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About

The 10 Deserts Project

Extending across ten deserts, these globally significant arid lands are home to an exceptional diversity of animals and plants including over 80 threatened plants and animals (such as bilbies and rock wallabies).  The area also has immense cultural value largely as a result of 50,000 years of continuous occupation by Indigenous people.  Despite being relatively intact, these unique desert ecosystems and the values they contain are under increasing threat due to inadequate resources for land management activities, invasive exotic weeds and introduced pests, changed fire regimes, climate change and the movement off country over the past 150 years of the lands’ traditional custodians.

The 10 Deserts Project, led by Desert Support Services, aims to build the capacity of Indigenous groups to look after country for a range of economic, social, cultural and environmental outcomes.

It will integrate contemporary natural resource management best-practice with traditional cultural and ecological knowledge and establish systems and approaches, including long-term financing and market enabling strategies that will build environmental resilience across the desert landscape.

Underpinning the project is the development of an active, representative network for Indigenous land management groups across the desert for the long term- the Indigenous Desert Alliance (IDA).

Collaborative land management

The 10 Deserts Project is the largest connected network of protected areas in the world with 173 areas recognised as a part of the National Reserve System and the largest network of Indigenous-managed lands in the world with a total of 21 Indigenous Protected Areas.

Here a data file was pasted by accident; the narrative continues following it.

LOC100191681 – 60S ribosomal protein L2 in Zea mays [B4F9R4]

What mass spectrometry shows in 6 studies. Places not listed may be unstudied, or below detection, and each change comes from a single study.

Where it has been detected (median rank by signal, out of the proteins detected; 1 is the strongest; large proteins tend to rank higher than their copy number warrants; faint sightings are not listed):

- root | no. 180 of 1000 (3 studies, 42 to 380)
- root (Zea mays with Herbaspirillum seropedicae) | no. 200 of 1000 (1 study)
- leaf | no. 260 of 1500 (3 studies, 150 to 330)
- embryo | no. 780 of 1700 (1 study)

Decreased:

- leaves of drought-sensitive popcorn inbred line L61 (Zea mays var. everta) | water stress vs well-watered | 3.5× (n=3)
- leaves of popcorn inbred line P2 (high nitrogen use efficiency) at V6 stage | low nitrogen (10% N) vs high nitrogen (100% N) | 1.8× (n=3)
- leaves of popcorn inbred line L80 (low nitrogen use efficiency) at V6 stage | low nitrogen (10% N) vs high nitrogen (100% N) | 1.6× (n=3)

The project provides a unique opportunity to demonstrate collective action to build environmental resilience at an unprecedented scale worldwide, led by Indigenous organisations with the support of external stakeholders.  Strategic collaborations and coordinated responses to key threats will be transformational in assisting Indigenous organisations to develop new and creative responses to challenges of low capacity and landscape scale management.

Strategies, activities and outcomes

10 Deserts Project StrategiesThe overarching strategies, activities and outcomes for the project is represented as a house.  The roof is the long term outcomes of the project.

The project activities associated with achieving the outcomes are the structure of house supporting the roof.  These include:

  1. Capacity building – ranger exchanges, forums, training for ranger teams, leadership training for the IDA board and rangers
  2. Supporting ranger teams – developing emerging ranger teams
  3. Fire management – regional strategy, capacity building and targeted responses
  4. Feral camel management – regional planning and operations
  5. Buffel Free GVD – managing buffel grass in the Great Victoria Desert
  6. Carbon and co-benefits – exploring revenue opportunities from carbon farming, social and environmental benefits
  7. Regional tourism – managing tourism and harnessing economic opportunities
  8. Indigenous cultural and ecological knowledge – supporting intergenerational transfer amongst Indigenous people

The foundation of the house is the creation of a strong voice and network for Indigenous land management organisations in the desert – the Indigenous Desert Alliance.

Steering Committee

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